Controversial Zimbabwean businessman Genius Kadungure, alias Ginimbi, had a net worth of between Ksh1 billion and Ksh10 billion as of the time of his death, the BBC estimated Sunday.
Until his demise, Ginimbi was not extremely famous outside Zimbabwe and South Africa borders. It was when he died on Sunday, November 8 that attention was directed to his lifestyle, triggering a barrage of questions on how he acquired his wealth, which he flaunted on social media with little or no apology, whatsoever.
“Money can buy you happiness in case you don’t know,” he said on September 30, 2020 while displaying on Instagram his newly acquired Lamborghini Aventador S Roadster, valued at $377, 544 (Ksh41.2 million).
After his death, several social media users took to Instagram, Twitter and Facebook to speculate that Ginimbi dealt in illegal businesses, including drug trade to afford the expensive lifestyle he lived.
In a December 9, 2018 interview, in which he was hosted by Zimbabwean media personality Acie Lumumba, Ginimbi denied dealing in drugs or any other form of dirty business, insisting he lawfully acquired his wealth.
Ginimbi was reported to have business interests in oil and gas sector, the entertainment and hospitality industry and the energy sector. He operated companies which were accused of tax evasion to the tune of hundreds of millions of shillings, allegations that Ginimbi vehemently refuted.
In the 2018 interview with Lumumba, Ginimbi said he was shocked that he was being attacked by people “who do not even know me”.
“People who attack Genius are people who have no knowledge of how I accumulated my wealth. They just assume things; they are not talking to me. If they talk to me, then I would even give them tips on how to make money,” he said.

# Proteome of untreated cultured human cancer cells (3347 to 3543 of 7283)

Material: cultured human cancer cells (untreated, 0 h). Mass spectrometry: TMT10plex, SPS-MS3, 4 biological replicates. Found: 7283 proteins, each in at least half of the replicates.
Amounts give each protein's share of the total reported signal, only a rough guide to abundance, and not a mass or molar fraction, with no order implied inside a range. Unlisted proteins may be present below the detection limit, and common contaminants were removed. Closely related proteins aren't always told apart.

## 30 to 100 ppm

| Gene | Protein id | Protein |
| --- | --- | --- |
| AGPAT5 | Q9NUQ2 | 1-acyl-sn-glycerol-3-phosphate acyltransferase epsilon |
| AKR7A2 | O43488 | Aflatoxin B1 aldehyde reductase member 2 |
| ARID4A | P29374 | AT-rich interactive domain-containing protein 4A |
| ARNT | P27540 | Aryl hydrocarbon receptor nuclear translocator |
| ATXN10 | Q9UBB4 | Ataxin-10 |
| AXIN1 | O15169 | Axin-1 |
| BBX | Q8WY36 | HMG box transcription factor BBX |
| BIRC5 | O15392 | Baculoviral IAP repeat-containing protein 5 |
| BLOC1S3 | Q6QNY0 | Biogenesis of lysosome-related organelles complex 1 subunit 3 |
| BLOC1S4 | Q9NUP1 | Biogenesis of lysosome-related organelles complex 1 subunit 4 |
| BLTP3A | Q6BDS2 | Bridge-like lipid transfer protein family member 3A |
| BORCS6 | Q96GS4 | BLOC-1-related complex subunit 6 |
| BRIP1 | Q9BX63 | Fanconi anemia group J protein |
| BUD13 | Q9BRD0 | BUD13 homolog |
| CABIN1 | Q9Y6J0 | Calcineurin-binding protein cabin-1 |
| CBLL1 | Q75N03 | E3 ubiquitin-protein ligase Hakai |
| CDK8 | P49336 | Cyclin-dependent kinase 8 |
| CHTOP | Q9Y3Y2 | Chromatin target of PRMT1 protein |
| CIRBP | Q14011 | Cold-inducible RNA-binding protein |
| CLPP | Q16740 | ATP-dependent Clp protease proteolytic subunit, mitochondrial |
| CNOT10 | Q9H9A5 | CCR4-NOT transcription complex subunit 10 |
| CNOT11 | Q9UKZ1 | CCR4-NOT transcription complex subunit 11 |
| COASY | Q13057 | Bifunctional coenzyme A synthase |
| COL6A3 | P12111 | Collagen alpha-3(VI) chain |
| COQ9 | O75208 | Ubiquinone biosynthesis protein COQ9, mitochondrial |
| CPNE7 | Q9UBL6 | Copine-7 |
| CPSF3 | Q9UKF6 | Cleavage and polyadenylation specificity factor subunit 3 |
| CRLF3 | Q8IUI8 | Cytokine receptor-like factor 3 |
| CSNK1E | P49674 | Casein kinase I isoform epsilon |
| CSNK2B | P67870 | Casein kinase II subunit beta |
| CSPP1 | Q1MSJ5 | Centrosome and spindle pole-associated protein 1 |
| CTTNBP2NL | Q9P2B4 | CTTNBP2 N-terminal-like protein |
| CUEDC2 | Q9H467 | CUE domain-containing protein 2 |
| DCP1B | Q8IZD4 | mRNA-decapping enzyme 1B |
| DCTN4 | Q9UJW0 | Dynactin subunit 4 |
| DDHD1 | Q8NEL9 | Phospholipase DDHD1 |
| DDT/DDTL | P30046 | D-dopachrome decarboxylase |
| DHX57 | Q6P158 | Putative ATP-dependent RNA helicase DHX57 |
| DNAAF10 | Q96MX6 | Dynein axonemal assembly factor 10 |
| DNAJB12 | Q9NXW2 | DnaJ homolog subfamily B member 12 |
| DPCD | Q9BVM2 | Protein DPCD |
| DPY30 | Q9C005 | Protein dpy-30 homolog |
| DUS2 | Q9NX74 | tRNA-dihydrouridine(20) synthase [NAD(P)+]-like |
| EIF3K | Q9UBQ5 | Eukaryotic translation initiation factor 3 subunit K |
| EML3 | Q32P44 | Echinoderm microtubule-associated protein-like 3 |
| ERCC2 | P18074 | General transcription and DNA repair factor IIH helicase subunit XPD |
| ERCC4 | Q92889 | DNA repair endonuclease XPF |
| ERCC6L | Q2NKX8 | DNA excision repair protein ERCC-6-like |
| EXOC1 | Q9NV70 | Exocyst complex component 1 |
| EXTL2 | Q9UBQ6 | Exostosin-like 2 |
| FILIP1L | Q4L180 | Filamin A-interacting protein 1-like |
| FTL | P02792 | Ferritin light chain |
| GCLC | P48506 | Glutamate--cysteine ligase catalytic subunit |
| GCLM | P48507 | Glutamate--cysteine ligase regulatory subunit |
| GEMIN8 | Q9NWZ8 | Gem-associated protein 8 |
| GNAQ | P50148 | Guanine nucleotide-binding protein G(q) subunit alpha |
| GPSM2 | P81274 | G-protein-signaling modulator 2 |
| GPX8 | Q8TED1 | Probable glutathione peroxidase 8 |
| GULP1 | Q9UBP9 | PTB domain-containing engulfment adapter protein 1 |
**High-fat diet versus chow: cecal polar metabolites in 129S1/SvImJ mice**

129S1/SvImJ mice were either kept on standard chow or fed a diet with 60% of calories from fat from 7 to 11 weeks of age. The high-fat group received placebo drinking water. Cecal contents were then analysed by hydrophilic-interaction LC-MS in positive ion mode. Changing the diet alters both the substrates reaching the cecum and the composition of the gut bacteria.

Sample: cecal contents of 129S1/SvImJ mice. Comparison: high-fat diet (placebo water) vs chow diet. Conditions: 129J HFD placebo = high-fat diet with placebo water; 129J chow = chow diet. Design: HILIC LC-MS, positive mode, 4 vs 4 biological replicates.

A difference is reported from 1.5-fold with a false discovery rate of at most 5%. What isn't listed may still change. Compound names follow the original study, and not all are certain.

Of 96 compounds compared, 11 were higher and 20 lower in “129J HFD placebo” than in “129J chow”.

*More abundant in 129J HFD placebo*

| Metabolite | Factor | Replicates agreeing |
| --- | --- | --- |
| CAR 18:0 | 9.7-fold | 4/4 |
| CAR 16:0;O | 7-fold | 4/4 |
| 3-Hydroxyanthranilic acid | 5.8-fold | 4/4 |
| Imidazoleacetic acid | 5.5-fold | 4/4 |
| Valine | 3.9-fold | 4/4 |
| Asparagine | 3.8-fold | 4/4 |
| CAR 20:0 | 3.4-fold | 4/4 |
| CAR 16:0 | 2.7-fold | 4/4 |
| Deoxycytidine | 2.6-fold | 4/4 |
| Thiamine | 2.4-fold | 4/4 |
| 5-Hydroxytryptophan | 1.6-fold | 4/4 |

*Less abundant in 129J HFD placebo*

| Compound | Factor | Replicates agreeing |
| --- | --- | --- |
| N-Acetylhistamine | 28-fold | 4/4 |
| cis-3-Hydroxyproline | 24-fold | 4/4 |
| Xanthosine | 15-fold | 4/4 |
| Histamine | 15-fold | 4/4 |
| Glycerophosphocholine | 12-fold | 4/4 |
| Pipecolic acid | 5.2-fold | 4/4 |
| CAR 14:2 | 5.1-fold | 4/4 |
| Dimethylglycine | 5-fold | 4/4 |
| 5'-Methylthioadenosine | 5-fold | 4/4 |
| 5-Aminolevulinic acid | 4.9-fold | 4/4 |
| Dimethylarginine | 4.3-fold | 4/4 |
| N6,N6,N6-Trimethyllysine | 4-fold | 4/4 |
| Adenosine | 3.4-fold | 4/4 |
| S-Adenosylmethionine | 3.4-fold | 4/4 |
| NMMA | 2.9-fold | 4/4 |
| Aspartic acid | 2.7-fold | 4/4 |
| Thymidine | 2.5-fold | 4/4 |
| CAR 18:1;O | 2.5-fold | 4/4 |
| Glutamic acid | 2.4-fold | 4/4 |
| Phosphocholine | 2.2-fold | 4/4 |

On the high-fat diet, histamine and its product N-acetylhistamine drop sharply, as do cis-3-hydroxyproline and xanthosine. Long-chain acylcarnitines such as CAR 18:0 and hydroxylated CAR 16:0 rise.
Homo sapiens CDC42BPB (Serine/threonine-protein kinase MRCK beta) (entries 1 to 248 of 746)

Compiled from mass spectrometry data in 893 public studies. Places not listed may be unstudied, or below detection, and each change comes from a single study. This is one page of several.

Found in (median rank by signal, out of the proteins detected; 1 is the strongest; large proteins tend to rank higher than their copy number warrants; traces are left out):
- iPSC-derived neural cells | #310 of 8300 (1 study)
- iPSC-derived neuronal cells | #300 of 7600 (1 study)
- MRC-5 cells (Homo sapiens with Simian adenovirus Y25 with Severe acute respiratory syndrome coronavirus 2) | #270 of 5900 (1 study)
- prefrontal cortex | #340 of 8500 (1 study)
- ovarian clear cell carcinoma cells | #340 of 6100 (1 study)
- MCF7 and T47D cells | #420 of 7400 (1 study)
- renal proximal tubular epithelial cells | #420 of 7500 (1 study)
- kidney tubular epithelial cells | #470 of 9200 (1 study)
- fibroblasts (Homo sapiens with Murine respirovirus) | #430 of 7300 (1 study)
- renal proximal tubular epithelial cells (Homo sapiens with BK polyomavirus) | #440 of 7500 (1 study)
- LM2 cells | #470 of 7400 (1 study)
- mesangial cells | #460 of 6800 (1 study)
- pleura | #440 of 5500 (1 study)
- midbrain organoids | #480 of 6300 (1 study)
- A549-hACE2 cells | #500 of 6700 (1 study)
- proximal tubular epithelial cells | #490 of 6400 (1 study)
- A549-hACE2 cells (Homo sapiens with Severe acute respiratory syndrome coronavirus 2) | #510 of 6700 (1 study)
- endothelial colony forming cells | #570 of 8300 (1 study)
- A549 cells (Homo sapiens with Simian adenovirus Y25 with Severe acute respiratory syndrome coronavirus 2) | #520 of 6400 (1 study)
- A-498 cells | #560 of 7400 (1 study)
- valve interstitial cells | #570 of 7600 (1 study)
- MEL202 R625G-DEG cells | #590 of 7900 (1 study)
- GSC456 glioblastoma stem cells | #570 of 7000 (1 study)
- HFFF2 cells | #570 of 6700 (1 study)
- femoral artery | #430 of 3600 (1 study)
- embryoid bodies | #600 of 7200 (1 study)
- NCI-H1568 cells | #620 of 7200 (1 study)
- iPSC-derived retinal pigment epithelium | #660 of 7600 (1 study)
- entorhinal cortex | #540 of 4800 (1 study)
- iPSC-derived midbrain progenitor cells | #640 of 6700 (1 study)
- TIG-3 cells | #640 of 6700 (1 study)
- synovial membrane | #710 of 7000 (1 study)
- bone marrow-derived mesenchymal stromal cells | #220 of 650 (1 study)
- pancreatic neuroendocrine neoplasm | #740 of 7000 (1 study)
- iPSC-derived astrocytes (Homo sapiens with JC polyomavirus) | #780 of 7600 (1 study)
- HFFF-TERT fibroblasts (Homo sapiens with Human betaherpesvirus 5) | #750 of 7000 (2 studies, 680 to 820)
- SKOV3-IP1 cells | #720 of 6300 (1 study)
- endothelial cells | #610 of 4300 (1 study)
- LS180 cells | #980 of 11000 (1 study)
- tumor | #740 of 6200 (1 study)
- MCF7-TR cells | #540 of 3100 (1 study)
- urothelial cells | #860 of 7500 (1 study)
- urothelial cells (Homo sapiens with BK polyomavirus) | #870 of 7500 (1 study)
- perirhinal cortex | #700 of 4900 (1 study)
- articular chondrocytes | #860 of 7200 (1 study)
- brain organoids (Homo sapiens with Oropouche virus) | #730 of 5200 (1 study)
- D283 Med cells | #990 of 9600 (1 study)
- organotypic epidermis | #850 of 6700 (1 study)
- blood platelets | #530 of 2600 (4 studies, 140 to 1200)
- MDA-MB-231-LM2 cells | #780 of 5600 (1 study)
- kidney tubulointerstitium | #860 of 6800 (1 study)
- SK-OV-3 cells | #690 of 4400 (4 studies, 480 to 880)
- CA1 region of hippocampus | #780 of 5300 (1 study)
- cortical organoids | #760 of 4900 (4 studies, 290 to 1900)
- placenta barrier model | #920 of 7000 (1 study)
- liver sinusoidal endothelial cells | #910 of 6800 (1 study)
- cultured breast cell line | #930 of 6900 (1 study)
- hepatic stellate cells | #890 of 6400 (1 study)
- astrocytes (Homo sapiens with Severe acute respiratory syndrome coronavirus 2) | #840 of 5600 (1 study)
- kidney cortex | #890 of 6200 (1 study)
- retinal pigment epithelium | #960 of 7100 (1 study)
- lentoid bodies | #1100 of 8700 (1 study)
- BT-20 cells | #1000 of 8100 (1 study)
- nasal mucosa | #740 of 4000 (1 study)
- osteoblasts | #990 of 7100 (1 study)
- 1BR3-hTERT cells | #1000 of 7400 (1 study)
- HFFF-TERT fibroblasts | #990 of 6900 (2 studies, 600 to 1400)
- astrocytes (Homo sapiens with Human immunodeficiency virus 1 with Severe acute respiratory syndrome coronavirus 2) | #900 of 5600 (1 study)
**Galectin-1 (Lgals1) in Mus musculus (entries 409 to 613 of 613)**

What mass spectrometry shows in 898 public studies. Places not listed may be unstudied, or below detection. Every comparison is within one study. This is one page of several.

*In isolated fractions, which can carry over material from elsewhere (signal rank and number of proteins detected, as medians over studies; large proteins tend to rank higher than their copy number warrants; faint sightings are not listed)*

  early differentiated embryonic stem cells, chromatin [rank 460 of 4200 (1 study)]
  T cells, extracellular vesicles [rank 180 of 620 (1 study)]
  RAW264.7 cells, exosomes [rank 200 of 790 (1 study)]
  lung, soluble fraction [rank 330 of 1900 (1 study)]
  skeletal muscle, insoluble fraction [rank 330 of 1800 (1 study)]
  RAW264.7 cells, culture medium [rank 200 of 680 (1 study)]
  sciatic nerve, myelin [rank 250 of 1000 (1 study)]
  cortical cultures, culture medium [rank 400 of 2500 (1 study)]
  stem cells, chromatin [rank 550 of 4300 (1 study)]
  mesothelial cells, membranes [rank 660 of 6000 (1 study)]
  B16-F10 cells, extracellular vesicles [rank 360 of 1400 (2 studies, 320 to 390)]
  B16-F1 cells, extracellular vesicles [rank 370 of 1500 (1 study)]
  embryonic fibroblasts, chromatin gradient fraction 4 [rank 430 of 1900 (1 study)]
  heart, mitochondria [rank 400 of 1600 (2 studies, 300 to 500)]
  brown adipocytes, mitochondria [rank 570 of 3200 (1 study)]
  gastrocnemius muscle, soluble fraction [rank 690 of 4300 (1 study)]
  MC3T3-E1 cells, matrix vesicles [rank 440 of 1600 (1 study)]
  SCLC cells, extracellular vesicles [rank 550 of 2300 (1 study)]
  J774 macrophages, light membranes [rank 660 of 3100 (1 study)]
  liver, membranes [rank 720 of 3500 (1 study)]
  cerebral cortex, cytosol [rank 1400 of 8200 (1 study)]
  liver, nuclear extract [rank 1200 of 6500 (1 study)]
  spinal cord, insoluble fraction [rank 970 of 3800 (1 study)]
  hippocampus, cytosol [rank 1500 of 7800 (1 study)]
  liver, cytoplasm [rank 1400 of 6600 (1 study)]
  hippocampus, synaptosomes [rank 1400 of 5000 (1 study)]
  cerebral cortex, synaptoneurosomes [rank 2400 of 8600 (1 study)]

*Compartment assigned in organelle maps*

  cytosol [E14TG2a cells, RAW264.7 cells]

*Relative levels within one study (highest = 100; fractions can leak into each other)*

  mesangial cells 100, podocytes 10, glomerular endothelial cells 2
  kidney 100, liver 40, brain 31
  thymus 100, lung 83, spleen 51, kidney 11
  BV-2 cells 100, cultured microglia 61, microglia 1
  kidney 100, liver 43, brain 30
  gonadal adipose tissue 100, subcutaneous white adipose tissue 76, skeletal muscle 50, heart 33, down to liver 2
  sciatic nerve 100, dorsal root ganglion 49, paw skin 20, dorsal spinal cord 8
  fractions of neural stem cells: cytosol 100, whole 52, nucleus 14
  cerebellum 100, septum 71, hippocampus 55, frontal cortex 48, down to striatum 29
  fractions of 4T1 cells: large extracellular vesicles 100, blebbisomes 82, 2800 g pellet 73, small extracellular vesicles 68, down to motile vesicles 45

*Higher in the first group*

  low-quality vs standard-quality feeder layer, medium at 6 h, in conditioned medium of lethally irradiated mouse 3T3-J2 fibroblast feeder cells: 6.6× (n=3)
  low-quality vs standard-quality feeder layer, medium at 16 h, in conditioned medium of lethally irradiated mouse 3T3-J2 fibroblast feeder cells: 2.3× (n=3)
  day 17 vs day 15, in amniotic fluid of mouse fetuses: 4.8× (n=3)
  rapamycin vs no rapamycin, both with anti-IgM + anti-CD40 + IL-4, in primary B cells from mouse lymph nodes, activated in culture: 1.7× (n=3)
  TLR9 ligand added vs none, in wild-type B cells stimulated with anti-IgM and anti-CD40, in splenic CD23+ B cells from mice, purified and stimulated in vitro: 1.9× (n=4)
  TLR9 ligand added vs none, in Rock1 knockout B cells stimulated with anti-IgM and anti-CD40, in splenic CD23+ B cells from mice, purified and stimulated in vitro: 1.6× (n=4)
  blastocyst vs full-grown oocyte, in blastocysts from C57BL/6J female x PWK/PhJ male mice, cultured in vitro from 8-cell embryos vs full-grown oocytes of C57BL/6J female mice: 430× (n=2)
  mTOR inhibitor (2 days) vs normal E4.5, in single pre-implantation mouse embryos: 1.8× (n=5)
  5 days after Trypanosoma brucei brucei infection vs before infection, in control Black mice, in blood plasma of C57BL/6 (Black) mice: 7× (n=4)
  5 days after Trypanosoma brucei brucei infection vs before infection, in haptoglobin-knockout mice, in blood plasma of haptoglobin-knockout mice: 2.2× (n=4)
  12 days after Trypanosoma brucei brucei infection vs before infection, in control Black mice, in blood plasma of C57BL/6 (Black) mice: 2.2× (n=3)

“What pains me is that Zimbabweans are attacking me despite being their own. I have lived in both Botswana and South Africa, and while there, no one has ever attacked for being rich. I get attacked in my own country, I do not have peace in Zimbabwe,” said Ginimbi.
“When things were bad for me in the past; when I was living in the village and had no shoes to wear, there was no one who came to even provide my family with food. It is only now that they want to know the source of my wealth. I have been arrested twice [in attempts to establish my source of wealth].
“They are saying I am using the nightclub business to clean dirty money. Okay, the question should then be: where am I getting that dirty money from? If they are suggesting the so-called dirty money is from illegal drug trade, they are wrong; I do not even know how [hard] drugs look like,” said the controversial 36-year-old businessman.
Ginimbi attempted to explain why he thought people perceived him to be a rogue businessman, who engaged in illegal businesses, including drug trade.
“If you meet me when I am partying, I am opposite of the person you meet at work. I have this serious face when I am working. If you meet me when I am partying, I am the real party animal. That is why people have this wrong perception about me, that is why they are saying I am a drug dealer, because I party like them.”
Ginimbi died in a road crash in Zimbabwe’s capital, Harare, on Sunday, November 8.
His burial is scheduled for Saturday, November 14.